Faculty investigator develops method to capture large, contiguous blocks of genome for sequencing

Faculty investigator Devin Absher, Ph.D., took a new procedure, which he developed, that can capture large, contiguous blocks of the genome for sequencing applications, and turned it into one of HudsonAlpha’s newest associate companies.

The development of the procedure was the subject of the paper “Targeted Sequencing of Large Genomic Regions with CATCH-Seq” published in October 2014 in the online journal PLOS ONE. In the paper, Absher and colleagues discuss the development of the CATCH-Seq method, which can be used to capture both coding and non-coding regions of a gene and resolve the boundaries of copy number variations within a genomic target site. CATCH-Seq stands for clone adapted template capture hybridization sequencing.

“High throughput sequencing is providing a foundation for both individualized patient therapies and newly developing programs in personalized medicine, however, whole genome sequencing is expensive,” said Absher. “CATCH-Seq utilizes a simple approach for the targeted capture of any genomic region for which mapped clones exist and is designed specifically for next-generation sequencing.”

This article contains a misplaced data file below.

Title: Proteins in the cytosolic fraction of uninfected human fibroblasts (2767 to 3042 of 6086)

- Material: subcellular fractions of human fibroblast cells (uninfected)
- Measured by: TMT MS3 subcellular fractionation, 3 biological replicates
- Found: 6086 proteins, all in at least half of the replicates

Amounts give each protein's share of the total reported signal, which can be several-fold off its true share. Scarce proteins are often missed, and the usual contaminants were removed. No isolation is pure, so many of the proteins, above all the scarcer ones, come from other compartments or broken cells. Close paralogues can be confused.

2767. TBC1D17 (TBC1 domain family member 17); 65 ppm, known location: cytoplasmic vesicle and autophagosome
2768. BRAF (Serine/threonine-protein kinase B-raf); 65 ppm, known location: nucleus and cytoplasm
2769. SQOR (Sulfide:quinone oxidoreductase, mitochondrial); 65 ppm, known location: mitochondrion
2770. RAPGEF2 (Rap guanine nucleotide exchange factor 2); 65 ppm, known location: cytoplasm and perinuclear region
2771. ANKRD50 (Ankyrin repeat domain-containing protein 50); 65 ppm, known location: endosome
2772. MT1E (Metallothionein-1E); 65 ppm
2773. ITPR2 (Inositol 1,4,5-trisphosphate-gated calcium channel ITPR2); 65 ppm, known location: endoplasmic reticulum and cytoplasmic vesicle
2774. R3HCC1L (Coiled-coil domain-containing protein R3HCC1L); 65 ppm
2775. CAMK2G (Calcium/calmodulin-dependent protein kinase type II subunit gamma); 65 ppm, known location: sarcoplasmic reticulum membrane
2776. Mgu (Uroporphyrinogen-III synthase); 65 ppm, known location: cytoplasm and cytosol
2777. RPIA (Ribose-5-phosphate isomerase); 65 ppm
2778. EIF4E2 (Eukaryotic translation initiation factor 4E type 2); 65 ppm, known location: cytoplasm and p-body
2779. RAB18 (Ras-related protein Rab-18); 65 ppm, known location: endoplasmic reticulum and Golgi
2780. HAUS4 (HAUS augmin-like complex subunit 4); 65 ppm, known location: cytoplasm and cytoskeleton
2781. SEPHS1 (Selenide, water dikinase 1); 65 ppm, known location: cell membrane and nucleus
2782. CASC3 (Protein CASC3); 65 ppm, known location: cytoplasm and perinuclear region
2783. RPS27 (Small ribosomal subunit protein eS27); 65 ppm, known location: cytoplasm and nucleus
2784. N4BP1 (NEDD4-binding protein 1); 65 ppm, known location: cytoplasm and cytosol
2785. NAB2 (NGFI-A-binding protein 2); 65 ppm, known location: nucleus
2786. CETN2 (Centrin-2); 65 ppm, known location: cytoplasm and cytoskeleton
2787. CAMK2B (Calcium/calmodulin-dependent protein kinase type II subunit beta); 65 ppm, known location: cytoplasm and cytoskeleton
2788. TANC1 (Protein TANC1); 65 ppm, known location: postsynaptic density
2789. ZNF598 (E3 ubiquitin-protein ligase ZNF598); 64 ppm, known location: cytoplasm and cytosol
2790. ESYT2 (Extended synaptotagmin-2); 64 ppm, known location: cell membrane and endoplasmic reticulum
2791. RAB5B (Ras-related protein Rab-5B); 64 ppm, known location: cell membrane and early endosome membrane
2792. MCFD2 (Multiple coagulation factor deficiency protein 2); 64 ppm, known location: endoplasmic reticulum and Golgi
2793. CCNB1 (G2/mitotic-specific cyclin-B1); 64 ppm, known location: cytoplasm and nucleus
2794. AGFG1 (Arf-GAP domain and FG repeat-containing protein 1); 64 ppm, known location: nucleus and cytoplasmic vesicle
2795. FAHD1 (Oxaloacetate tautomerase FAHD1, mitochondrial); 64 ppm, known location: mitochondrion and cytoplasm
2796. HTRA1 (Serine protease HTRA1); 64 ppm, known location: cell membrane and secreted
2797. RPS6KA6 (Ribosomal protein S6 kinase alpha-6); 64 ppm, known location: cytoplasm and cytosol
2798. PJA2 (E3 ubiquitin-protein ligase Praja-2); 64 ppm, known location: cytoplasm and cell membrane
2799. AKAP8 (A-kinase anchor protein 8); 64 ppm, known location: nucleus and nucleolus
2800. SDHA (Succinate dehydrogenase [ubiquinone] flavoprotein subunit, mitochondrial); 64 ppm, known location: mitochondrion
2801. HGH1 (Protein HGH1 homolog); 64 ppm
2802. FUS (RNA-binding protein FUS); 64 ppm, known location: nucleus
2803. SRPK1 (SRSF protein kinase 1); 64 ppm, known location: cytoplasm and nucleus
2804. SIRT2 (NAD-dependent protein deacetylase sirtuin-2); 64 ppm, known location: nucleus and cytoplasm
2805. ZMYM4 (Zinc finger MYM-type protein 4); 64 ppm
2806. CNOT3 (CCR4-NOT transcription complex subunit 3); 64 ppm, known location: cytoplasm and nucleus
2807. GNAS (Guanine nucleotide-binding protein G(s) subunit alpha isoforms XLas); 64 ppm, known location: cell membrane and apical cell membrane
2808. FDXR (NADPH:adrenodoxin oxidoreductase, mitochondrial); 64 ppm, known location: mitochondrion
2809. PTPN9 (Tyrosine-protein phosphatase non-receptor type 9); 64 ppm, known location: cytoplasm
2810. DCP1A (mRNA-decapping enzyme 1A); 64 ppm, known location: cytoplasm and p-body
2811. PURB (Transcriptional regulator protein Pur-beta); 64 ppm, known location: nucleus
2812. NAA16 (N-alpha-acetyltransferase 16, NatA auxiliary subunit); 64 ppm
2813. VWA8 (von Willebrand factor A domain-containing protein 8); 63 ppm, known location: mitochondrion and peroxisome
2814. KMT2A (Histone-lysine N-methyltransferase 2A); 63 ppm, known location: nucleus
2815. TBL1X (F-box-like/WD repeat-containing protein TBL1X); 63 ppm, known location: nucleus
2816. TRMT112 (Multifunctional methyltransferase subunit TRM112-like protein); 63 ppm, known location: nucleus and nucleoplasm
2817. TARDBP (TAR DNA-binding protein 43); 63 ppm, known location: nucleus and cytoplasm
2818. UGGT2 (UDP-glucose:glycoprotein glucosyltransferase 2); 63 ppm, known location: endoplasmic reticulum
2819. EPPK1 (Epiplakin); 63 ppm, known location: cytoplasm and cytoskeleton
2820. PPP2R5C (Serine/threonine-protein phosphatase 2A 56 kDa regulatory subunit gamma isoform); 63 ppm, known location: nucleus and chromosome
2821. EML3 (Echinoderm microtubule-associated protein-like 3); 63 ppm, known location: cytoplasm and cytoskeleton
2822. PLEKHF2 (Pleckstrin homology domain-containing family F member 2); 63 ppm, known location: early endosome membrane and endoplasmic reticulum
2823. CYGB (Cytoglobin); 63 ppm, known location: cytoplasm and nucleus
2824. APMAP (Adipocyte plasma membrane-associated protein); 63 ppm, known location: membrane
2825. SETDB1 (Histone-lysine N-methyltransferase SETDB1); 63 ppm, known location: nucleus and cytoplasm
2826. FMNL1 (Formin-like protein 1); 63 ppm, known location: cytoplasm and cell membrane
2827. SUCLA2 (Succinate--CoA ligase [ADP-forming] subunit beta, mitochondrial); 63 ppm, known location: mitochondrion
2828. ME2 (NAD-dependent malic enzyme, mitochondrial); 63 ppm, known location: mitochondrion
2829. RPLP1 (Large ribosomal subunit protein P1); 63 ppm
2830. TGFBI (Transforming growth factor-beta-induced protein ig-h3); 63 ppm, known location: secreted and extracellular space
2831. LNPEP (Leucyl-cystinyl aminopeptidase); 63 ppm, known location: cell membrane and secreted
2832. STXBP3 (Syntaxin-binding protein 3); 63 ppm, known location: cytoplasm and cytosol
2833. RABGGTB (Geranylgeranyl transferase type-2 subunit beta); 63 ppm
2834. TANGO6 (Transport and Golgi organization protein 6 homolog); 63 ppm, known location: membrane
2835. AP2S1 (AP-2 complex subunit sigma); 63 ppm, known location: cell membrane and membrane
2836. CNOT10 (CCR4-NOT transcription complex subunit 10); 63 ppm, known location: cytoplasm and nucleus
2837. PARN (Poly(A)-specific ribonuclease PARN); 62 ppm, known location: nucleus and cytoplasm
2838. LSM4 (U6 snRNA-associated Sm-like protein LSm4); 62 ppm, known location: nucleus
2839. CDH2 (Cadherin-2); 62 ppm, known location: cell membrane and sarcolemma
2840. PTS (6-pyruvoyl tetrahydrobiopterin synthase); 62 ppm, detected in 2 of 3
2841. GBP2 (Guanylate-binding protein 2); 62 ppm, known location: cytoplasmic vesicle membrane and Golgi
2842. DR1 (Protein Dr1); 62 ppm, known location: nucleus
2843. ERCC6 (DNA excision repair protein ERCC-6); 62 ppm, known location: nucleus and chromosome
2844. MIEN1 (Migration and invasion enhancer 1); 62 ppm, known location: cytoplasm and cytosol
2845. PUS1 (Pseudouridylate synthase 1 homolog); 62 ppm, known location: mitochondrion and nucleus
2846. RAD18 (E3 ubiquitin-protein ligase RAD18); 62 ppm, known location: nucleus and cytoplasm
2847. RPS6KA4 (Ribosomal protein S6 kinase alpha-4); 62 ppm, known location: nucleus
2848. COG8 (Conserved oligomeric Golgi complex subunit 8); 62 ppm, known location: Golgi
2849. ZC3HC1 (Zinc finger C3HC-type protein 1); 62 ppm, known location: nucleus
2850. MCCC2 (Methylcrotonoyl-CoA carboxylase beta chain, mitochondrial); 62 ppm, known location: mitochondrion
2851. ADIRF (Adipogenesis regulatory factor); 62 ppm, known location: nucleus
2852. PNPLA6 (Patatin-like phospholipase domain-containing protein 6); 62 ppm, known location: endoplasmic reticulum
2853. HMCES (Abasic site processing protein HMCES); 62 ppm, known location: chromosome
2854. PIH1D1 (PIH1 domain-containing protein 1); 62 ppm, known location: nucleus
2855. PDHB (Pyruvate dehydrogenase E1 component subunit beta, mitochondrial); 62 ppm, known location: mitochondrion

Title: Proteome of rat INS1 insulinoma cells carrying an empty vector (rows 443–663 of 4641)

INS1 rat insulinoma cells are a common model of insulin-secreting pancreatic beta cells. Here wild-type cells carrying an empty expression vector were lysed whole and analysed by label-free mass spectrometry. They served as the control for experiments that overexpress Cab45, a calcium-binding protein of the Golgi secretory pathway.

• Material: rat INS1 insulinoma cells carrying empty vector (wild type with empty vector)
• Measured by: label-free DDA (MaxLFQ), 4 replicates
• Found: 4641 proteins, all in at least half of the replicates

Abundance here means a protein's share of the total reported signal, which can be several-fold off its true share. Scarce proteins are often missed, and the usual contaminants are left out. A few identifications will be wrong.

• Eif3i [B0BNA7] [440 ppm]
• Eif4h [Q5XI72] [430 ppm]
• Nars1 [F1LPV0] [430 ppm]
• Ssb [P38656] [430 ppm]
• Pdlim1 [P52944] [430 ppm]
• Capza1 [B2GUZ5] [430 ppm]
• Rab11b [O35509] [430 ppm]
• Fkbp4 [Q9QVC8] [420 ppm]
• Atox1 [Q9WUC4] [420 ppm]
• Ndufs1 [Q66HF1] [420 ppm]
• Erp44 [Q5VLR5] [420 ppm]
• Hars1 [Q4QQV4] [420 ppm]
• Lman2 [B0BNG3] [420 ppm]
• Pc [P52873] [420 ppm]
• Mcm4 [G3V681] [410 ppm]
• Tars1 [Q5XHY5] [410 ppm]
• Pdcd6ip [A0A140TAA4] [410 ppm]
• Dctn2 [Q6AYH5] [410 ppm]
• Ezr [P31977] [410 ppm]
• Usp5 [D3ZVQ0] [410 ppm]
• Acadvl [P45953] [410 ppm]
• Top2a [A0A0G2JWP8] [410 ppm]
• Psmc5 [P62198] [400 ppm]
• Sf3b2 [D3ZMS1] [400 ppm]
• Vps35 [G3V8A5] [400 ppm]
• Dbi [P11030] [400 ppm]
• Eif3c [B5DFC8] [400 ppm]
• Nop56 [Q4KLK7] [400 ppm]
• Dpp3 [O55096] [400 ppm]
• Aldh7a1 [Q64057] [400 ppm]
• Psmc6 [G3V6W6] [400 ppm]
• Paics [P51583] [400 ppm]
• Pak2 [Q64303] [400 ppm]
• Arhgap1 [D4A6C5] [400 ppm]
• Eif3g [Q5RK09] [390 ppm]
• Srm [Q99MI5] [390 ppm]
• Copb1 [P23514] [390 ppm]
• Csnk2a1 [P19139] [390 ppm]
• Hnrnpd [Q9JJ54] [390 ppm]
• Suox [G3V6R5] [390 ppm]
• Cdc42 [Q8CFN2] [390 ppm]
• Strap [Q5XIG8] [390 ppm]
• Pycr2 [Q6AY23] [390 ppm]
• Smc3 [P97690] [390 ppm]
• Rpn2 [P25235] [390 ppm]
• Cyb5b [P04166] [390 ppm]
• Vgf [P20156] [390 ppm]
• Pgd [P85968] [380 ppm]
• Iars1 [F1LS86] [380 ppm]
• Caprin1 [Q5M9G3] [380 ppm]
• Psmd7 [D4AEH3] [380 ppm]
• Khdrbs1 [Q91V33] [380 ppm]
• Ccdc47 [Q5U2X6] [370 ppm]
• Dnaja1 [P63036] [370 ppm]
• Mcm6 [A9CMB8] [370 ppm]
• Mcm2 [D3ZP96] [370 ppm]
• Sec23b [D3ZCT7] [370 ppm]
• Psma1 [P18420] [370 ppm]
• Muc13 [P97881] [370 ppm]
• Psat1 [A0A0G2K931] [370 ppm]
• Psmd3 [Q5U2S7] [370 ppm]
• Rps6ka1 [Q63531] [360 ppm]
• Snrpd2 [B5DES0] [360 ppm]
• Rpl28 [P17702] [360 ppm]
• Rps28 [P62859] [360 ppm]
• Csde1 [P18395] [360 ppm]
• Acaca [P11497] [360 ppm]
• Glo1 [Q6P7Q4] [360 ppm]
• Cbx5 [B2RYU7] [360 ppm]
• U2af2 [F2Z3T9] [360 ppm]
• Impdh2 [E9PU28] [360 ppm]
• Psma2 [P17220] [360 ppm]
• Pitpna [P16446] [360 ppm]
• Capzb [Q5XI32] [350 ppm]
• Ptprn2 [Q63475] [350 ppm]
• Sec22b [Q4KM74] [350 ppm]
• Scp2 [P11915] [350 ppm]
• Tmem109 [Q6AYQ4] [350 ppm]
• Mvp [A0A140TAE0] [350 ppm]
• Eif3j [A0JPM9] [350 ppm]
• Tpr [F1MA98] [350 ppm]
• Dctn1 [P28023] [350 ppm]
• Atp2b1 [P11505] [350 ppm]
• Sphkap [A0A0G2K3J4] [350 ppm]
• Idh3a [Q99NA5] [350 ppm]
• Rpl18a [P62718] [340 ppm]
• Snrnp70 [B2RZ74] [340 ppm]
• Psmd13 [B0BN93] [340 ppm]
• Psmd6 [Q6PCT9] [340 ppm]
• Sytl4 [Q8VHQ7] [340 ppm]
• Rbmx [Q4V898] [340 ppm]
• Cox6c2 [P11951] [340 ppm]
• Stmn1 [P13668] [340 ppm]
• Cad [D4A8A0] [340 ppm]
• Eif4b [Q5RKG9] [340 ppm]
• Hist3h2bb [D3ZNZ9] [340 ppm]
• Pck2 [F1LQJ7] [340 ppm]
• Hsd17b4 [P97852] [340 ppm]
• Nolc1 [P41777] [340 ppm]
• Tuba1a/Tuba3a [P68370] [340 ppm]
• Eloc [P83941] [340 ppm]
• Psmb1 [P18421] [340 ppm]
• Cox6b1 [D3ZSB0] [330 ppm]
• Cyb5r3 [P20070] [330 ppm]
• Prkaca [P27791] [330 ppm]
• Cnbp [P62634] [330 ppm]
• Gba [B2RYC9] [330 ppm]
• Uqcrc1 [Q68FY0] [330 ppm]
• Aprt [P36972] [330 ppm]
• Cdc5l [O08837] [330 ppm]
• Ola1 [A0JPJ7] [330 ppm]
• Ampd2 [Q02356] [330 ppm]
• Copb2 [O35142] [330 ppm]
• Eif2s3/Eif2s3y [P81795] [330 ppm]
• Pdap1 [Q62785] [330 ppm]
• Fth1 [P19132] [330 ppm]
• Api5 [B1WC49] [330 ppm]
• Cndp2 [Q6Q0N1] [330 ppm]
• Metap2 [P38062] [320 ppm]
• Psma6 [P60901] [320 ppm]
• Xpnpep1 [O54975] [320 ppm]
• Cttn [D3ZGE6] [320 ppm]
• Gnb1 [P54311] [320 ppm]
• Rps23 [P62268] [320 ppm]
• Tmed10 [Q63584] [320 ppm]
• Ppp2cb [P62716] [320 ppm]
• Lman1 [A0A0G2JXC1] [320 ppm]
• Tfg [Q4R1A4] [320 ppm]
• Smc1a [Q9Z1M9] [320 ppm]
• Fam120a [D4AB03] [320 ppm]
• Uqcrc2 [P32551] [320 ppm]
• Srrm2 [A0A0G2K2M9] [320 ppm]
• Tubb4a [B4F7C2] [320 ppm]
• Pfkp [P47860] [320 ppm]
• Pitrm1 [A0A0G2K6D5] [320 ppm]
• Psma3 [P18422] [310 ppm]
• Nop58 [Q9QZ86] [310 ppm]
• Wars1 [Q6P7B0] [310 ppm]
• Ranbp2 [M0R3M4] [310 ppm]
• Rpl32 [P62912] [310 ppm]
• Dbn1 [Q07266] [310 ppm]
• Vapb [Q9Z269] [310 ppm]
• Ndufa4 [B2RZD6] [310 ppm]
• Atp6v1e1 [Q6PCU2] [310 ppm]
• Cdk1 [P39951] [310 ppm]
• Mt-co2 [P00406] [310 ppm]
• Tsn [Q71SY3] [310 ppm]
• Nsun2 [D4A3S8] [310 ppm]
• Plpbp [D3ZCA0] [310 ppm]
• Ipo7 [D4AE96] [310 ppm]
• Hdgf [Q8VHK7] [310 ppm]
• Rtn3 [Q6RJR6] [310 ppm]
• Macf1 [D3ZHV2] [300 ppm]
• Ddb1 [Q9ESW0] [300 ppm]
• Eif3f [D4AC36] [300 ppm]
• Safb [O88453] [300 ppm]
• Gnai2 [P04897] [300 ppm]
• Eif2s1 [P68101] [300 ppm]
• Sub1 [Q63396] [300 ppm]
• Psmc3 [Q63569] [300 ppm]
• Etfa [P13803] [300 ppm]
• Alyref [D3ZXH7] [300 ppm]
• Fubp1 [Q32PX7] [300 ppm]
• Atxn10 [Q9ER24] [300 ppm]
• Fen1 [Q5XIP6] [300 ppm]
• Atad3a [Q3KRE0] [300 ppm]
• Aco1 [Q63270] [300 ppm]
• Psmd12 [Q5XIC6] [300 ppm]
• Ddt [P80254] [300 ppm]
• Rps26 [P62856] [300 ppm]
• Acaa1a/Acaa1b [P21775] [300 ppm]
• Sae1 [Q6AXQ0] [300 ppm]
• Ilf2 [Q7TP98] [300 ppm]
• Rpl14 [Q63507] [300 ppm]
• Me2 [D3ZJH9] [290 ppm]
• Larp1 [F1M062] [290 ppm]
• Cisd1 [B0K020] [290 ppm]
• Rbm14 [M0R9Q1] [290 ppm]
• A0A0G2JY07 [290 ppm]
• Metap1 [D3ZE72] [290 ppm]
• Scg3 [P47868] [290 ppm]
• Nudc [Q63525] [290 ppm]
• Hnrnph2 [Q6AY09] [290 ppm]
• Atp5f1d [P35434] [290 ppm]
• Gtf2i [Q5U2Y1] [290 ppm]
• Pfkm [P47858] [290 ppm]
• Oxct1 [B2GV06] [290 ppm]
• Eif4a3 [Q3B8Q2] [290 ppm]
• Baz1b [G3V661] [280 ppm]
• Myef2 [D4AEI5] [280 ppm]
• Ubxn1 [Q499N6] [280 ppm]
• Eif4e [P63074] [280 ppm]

Founded in 2013, Ubiquity Genomics provides tools and services for next-generation sequencing applications. Its proprietary technology enables researchers to sequence large, contiguous blocks of any reference genome at a cost that is significantly lower than other target enrichment approaches.

This new method is a prime example of how HudsonAlpha moves discoveries from bench to bedside. HudsonAlpha develops, maintains and applies cutting-edge genomic technology across a wide spectrum of biology and biomedical research. Absher is one of the many faculty investigators that has access to high-quality next generation sequencing, state-of-the-art labs and funding sources that help the Institute convert intellectual property into viable solutions and get them to market.